Almost Silent

By Jason, translated by Kim Thompson (Fantagraphics Books)

ISBN: 978-1-606-99315-6

John Arne Saeterrøy, who works under the pen-name Jason, was born in Molde, Norway in 1965, and appeared on the international cartoonists’ scene at age 30 with his first graphic novel Lomma full ay regn (Pocket Full of Rain) which won that year’s Sproing Award (Norway’s biggest comics prize).

He followed with the series Mjau Mjau (winning another Sproing in 2001) and in 2002 turned almost exclusively to producing graphic novels. Now an international star of comics, he has won seven major awards from such disparate regions as France, Slovakia and the USA.

Thankfully the fine folks at Fantagraphics have collected four of his earliest graphic novels in a superb hardback companion to the 2009 classic [Low Moon] which provides more of Jason’s surreal and cinematic, darkly hilarious anthropomorphic ruminations on his favourite themes of relationships and loneliness, viewed as ever through a charmingly macabre cast of silent movie archetypes, cinematic monsters and sad sack chumps.

Told in pantomimic progressions rather than full stories – and often as classical chase scenes reminiscent of Benny Hill – the wonderment begins with breakthrough album ‘Meow, Baby’ wherein a mummy goes walkabout from his museum sarcophagus encountering bums and gamins, vampires, aliens, angels, devils, skeletons and cops – always so many cops – in hot pursuit…

This primarily monochrome collection is called Almost Silent because it mostly is: and what dialogue appears is never informative or instructive, merely colour or window dressing. The artwork is displayed in formalised page layouts rendered in a minimalist evolution of Hergé’s Claire Ligne style, solid blacks, thick lines and settings of seductive simplicity unwinding like an unending, infinite zoetrope show. These early works are collections of gags and situations best experienced rather than read.

A second untitled tale follows the perceived social inadequacies of males hungry for love: a werewolf, caveman – complete with courting cudgel, a Martian, Frankenstein’s monster and even Elvis. All try and die in the modern dating whirl.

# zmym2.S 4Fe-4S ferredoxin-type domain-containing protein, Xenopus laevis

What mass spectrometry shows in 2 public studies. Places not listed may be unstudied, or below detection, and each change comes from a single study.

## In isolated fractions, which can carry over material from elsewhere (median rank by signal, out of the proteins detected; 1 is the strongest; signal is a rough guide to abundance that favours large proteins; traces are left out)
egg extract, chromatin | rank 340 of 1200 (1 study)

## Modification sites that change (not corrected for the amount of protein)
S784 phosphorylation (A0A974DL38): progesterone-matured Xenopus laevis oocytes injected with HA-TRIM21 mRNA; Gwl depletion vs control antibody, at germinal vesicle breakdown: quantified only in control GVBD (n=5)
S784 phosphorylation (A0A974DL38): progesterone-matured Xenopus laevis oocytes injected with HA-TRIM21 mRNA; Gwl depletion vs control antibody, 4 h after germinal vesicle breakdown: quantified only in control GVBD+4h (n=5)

The next sequence introduces cannibal ghouls and a movie-buff Travis Bickle/Arnold Schwarzenegger wannabe also starving for acceptance, and continues with the bleakly comedic ‘Return of the Mummy’ and a delightfully tongue in cheek pastiche of Tintin and Blake and Mortimer entitled ‘The Mummy’s Secret’, featuring the entire ghastly cast, before ending with a fascinating selection of three panel gag strips.

The next featured volume is ‘Tell Me Something’ a more ambitiously visual outing that acknowledges its antecedents and influences by using silent movie dialogue cards instead of word balloons and follows a plucky heroine as she searches for affection in all the wrong places with her Harold-Lloyd-like would-be beau. Also in attendance are the usual cast of filmic phenomenons…

‘You Can’t Get There from Here’ concentrates mainly on the Frankenstein cast: the monsters, their equally artificial wives, their lovelorn and covetous creators and even the Igors, misshapen wizened assistants also all seeking that one special person – or thing. Here the art is supplanted by the startling and highly effective addition of bronze inks for a compelling duo-tone effect that sits oddly well with the beast’s bittersweet search for his stolen, bespoke bride.

The collection concludes with a rather riotous adventure romp ‘The Living and the Dead’ wherein the perfect first date is interrupted by the rising of the unquiet dead and the end of civilisation in the rotting teeth of carnivorous zombies on their final march – possibly the funniest and most romantic yarn in the whole book

Jason’s work always jumps directly into the reader’s brain and heart, using the beastly and unnatural to ask gentle questions about basic human needs in a wicked quest for answers. That you don’t ever notice the deep stuff because of the clever gags and safe, familiar “funny-animal” characters should indicate just how good a cartoonist he is.

His comic tales are strictly for adults but allow us all to look at the world through wide-open childish eyes. He is a taste instantly acquired and a creator any fan should move to the top of the “Must-Have” list, so consider this superb hardback your guaranteed entry into his fabulous fun world…

© 2009 Jason. All rights reserved.